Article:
19 CFR 210.31 - Requests for admission.

§ 210.31 Requests for admission.
(a) Form, content, and service of request for admission. Any party may serve on any other party a written request for admission of the truth of any matters relevant to the investigation and set forth in the request that relate to statements or opinions of fact or of the application of law to fact, including the genuineness of any documents described in the request. Copies of documents shall be served with the request unless they have been otherwise furnished or are known to be, and in the request are stated as being, in the possession of the other party. Each matter as to which an admission is requested shall be separately set forth. The request may be served upon a party whose complaint is the basis for the investigation after the date of publication in the Federal Register of the notice of investigation. The administrative law judge will determine the period within which a party may serve a request upon other parties.
(b) Answers and objections to requests for admissions. A party answering a request for admission shall repeat the request for admission immediately preceding his answer. The matter may be deemed admitted unless, within 10 days or the period specified by the administrative law judge, the party to whom the request is directed serves upon the party requesting the admission a sworn written answer or objection addressed to the matter. If objection is made, the reason therefor shall be stated. The answer shall specifically deny the matter or set forth in detail the reasons why the answering party cannot truthfully admit or deny the matter. A denial shall fairly meet the substance of the requested admission, and when good faith requires that a party qualify his answer or deny only a part of the matter as to which an admission is requested, he shall specify so much of it as is true and qualify or deny the remainder. An answering party may not give lack of information or knowledge as a reason for failure to admit or deny unless he states that he has made reasonable inquiry and that the information known to or readily obtainable by him is insufficient to enable him to admit or deny. A party who considers that a matter as to which an admission has been requested presents a genuine issue for a hearing may not object to the request on that ground alone; he may deny the matter or set forth reasons why he cannot admit or deny it.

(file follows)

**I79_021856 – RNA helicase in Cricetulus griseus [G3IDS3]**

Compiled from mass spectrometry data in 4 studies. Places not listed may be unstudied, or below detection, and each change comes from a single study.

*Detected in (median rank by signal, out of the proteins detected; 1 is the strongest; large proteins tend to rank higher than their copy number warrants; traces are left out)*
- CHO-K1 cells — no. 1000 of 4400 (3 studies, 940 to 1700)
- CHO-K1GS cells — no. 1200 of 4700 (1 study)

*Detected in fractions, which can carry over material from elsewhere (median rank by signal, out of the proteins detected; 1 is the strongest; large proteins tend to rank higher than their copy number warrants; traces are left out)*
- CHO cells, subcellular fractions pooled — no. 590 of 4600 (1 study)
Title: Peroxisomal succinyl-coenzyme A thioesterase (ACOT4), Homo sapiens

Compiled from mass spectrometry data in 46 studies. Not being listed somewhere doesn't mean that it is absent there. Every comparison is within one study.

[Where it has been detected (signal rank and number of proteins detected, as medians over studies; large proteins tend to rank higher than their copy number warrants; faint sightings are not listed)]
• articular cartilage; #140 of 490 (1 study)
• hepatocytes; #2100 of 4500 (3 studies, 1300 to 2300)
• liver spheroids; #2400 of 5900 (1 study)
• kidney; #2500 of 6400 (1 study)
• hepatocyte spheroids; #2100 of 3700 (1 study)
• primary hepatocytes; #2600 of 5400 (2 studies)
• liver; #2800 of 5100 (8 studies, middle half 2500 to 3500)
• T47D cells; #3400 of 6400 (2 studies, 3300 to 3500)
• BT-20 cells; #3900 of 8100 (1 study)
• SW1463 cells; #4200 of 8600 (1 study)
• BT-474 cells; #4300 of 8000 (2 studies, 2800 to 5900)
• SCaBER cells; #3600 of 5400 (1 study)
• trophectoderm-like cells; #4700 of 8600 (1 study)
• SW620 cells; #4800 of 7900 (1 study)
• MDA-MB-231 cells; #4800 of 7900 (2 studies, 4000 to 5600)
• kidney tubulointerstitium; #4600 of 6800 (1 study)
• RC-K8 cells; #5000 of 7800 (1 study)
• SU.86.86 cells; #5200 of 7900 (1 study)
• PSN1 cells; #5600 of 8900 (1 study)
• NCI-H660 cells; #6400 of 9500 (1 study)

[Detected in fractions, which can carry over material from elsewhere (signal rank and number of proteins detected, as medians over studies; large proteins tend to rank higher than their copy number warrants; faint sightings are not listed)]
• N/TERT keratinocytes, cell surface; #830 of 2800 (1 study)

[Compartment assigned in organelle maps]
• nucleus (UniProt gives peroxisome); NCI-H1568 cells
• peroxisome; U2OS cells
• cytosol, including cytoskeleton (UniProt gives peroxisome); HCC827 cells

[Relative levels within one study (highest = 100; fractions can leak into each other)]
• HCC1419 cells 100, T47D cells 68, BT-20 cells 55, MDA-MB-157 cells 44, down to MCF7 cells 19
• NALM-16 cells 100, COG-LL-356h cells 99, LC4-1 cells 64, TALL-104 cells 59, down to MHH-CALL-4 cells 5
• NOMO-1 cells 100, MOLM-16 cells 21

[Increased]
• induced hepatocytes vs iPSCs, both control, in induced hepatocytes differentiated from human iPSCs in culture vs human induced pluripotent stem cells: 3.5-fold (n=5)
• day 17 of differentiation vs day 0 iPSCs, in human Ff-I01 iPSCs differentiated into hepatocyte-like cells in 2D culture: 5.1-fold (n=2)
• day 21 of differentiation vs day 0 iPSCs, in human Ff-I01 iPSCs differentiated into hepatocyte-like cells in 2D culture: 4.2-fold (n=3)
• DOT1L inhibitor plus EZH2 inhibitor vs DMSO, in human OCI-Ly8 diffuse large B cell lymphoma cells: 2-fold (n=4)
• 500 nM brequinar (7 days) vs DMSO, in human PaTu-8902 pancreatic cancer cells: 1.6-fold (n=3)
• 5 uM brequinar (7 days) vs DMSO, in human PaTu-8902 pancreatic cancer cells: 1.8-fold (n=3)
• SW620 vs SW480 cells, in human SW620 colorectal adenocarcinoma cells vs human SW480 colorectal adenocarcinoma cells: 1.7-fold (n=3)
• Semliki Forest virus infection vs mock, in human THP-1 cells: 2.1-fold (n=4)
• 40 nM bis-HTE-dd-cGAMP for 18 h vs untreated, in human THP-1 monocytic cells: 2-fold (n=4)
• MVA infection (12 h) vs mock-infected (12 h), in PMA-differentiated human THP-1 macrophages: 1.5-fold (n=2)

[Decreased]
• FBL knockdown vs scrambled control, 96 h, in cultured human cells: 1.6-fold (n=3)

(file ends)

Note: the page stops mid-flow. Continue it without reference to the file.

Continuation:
(c) Sufficiency of answers. The party who has requested the admissions may move to determine the sufficiency of the answers or objections. Unless the objecting party sustains his burden of showing that the objection is justified, the administrative law judge shall order that an answer be served. If the administrative law judge determines that an answer does not comply with the requirements of this section, he may order either that the matter is admitted or that an amended answer be served. The administrative law judge may, in lieu of these orders, determine that final disposition of the request be made at a prehearing conference or at a designated time prior to a hearing under this part.
(d) Effect of admissions; withdrawal or amendment of admission. Any matter admitted under this section may be conclusively established unless the administrative law judge on motion permits withdrawal or amendment of the admission. The administrative law judge may permit withdrawal or amendment when the presentation of the issues of the investigation will be subserved thereby and the party who obtained the admission fails to satisfy the administrative law judge that withdrawal or amendment will prejudice him in maintaining his position on the issue of the investigation. Any admission made by a party under this section is for the purpose of the pending investigation and any related proceeding as defined in § 210.3 of this chapter.
[59 FR 39039, Aug. 1, 1994, as amended at 73 FR 38323, July 7, 2008]

Title 19 published on 2014-04-01

no entries appear in the Federal Register after this date.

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